> Date: Thu, 26 Apr 2001 03:25:33 -0400 (EDT)
> From: Kragen Sitaker <email@example.com>
> To: firstname.lastname@example.org
> Subject: networking
> TCP is nice, except that it has the unfortunate property that a single
> lost packet can stall the entire stream behind it until that packet is
> retransmitted. This is particularly bad for IP-over-TCP tunneling.
> Suppose you take a different tack. Instead of transmitting the data
> over UDP, you transmit two copies of it over two parallel TCP
> connections. You're using twice the bandwidth you were before, but the
> other end now only has to deal with stalls 0.25% of the MTUs ---
> assuming independent 5% packet loss on both connections. (An erroneous
> assumption, but I'll get to that later if I have time.) The recipient
> just uses whichever data they receive first.
Actually, a well-written TCP application does NOT stall when a packet is
lost. It continues to assemble all the packets as they come in. It sends a
request for the lost packet, but other packet transmissions continue at the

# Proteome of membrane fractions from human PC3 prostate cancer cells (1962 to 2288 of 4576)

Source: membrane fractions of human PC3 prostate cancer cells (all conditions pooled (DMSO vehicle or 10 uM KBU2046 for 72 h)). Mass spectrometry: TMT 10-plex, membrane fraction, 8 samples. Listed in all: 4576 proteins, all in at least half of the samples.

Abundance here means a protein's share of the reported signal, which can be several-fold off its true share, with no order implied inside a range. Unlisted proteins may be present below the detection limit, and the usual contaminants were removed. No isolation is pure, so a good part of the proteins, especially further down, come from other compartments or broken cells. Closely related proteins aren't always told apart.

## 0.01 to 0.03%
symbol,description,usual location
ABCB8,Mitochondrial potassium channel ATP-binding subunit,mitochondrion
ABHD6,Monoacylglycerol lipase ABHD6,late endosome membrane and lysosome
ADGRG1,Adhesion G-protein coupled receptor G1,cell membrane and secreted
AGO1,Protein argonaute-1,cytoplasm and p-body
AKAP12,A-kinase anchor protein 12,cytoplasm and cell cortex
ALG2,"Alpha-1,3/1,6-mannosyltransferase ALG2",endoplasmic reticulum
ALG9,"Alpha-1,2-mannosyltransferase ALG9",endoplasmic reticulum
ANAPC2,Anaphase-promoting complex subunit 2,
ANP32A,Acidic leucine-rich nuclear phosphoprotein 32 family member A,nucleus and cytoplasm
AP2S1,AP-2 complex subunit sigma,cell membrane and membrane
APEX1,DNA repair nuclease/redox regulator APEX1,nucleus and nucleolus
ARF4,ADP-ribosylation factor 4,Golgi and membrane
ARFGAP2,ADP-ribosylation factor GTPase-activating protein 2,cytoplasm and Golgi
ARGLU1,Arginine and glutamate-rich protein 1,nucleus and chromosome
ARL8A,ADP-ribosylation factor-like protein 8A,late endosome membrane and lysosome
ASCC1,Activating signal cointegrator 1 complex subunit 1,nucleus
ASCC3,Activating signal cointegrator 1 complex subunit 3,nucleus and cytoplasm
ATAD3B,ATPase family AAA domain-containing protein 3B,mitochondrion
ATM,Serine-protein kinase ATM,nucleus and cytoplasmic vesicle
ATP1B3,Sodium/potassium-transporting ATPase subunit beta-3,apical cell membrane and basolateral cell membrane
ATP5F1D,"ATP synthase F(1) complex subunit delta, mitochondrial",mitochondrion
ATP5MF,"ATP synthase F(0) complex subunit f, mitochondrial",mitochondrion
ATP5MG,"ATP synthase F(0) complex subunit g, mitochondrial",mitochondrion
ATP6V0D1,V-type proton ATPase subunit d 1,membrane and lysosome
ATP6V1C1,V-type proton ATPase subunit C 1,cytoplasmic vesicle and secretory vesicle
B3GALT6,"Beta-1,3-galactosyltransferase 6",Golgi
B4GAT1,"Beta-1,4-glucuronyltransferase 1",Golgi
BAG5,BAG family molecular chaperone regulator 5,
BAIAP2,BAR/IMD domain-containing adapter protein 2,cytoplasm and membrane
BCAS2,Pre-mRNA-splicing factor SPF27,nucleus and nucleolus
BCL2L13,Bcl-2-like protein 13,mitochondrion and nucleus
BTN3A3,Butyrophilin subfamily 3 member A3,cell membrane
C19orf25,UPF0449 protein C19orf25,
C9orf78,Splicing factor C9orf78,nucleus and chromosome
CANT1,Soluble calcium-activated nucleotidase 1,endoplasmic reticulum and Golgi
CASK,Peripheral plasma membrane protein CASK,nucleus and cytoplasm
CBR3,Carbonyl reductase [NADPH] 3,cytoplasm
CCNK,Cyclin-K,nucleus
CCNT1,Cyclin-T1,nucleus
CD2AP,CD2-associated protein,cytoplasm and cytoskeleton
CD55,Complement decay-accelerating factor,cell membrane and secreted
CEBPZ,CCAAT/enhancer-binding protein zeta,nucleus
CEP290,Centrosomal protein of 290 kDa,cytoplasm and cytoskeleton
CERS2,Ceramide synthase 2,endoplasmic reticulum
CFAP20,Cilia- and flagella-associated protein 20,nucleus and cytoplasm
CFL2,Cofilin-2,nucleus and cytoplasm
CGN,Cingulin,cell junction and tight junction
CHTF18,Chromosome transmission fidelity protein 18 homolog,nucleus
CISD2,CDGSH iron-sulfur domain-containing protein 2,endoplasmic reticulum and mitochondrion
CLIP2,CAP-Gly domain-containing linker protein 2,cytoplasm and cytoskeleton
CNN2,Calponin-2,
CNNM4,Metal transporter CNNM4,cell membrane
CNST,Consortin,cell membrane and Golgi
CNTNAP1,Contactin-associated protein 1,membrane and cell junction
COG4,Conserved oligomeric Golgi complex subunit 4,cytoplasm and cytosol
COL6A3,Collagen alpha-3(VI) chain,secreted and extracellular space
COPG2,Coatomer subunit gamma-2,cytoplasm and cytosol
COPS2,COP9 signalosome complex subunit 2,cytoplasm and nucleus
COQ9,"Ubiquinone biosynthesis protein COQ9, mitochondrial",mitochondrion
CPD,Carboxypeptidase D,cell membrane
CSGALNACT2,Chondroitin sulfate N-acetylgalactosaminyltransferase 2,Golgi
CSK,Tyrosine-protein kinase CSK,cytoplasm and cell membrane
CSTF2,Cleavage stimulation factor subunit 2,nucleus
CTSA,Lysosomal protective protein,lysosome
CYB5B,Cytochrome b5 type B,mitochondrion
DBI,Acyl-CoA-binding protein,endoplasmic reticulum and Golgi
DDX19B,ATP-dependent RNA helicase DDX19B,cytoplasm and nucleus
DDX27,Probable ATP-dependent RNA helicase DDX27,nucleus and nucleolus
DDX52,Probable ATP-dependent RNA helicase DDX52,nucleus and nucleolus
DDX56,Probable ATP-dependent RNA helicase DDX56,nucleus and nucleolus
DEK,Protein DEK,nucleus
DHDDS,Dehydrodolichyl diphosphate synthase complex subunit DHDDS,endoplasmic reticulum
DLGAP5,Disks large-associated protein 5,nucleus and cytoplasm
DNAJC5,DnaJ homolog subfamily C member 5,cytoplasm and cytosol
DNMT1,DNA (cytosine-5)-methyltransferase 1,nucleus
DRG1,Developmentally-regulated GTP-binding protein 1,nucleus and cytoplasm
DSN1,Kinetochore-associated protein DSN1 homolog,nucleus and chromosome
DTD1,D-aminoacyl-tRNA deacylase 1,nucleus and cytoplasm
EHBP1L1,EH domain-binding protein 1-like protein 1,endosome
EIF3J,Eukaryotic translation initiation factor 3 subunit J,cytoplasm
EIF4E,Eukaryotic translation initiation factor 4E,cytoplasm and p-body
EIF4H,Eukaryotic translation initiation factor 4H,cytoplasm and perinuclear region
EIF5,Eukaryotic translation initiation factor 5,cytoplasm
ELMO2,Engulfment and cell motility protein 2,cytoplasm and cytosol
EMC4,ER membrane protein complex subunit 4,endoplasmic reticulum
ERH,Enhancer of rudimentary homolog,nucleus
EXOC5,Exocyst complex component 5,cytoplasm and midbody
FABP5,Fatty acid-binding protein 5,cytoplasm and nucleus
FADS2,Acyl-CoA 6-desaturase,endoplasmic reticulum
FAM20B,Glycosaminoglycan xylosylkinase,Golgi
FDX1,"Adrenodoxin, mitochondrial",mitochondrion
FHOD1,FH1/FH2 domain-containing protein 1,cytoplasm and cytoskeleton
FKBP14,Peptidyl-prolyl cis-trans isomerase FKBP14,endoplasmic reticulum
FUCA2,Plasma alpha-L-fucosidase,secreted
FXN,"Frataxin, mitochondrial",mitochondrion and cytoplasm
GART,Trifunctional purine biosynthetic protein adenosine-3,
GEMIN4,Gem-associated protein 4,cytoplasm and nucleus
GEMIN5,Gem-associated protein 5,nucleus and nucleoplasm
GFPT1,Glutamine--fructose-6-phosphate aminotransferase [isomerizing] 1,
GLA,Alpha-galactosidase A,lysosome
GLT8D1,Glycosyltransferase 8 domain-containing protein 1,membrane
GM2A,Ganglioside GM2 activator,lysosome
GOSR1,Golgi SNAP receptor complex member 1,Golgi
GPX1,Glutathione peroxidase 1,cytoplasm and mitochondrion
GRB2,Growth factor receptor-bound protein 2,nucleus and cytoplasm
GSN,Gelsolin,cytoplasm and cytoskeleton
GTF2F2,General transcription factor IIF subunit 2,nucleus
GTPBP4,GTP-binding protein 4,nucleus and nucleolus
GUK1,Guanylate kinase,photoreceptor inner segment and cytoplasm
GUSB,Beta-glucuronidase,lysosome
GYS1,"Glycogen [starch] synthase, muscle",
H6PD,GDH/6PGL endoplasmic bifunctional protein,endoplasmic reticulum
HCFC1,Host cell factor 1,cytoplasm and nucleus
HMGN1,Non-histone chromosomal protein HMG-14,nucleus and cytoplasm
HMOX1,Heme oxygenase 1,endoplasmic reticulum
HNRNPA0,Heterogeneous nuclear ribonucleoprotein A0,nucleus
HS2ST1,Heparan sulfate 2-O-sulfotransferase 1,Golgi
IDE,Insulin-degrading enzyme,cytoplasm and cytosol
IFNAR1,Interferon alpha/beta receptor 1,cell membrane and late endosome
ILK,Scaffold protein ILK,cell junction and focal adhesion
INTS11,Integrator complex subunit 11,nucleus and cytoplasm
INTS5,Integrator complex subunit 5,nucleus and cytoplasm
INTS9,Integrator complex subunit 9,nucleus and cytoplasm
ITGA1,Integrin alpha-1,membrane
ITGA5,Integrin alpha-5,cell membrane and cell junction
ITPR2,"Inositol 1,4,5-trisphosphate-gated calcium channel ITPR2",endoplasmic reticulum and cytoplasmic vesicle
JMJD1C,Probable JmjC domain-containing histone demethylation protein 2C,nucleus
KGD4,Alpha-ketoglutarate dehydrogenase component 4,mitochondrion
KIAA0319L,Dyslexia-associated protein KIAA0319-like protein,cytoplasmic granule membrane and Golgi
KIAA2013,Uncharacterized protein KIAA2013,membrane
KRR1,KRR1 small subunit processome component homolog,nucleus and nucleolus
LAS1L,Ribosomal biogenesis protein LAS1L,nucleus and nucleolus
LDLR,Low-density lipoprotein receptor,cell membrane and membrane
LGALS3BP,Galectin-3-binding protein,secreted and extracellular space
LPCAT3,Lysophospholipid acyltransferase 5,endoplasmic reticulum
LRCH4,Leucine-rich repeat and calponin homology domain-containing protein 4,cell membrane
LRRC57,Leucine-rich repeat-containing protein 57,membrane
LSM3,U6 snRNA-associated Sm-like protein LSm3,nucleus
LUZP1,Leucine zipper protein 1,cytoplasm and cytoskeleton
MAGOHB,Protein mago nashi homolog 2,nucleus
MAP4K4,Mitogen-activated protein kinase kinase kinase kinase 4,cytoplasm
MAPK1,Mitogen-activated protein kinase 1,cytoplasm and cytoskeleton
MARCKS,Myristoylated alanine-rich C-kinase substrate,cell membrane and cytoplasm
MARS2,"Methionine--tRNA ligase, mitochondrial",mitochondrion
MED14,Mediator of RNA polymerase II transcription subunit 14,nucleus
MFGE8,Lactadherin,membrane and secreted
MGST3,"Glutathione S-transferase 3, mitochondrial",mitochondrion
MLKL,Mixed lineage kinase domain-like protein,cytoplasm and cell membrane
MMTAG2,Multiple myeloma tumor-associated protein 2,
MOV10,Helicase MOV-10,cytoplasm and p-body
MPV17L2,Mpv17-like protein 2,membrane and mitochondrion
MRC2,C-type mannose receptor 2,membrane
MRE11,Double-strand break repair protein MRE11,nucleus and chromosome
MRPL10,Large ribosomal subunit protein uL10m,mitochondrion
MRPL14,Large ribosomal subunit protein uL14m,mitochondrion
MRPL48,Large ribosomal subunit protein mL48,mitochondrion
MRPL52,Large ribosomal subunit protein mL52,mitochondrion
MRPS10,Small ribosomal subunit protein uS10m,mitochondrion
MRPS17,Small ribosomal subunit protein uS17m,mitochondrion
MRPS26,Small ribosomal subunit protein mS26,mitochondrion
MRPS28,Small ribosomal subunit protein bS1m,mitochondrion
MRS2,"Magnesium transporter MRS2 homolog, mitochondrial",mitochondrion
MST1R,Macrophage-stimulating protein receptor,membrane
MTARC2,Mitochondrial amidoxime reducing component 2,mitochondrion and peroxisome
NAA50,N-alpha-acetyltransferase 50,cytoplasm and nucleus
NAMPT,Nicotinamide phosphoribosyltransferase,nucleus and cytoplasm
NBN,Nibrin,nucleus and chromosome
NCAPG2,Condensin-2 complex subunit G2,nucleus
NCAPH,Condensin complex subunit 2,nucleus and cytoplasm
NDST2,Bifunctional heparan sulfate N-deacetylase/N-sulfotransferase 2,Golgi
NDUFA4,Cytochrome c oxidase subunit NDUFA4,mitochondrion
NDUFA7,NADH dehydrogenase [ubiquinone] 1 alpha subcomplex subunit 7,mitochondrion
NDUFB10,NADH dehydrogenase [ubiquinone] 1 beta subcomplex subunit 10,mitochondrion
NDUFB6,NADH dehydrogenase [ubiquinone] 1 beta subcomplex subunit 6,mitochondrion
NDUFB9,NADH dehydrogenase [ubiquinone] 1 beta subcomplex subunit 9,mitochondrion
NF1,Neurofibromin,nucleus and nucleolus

normal rate. When the replacement packet comes in, it is inserted in its
proper place. No data slowdown should occur.
What you describe only occurs when using UPD with live transmissions such as
audio or video. Buffering the audio or video should allow these minor
packet losses to be recovered without any delay to the user.
If you do want to send redundant data, there is a better technique than
sending duplicate streams. Send checksum codes for data corrections. Minor
corrections can be made based on the checksums without having to resend
data. Only larger and multiple instances of data loss would cause a resend
Sending two duplicate streams might not solve packet loss. If such loss is
caused by an intermediate device, static on the lines, malformed data on the
sender or a brief inability to process by the receiver, it could easily
cause the same loss in both data streams at the same time. This is
especially true if they both are being sent at the same time to provide live
Your idea is very creative and thoughtful, however. Once you have the seed
of an idea like this, working out the bugs and extrapolating to a better
implementation is minor. The hard part, having the first idea in the first
place, is already done. Even though I pointed out some problems with your
suggestion, I highly commend your creativity in addressing the problem.
This is where million dollar inventions or history-changing ideas come from!
-- Harvey Newstrom <http://HarveyNewstrom.com> <http://Newstaff.com>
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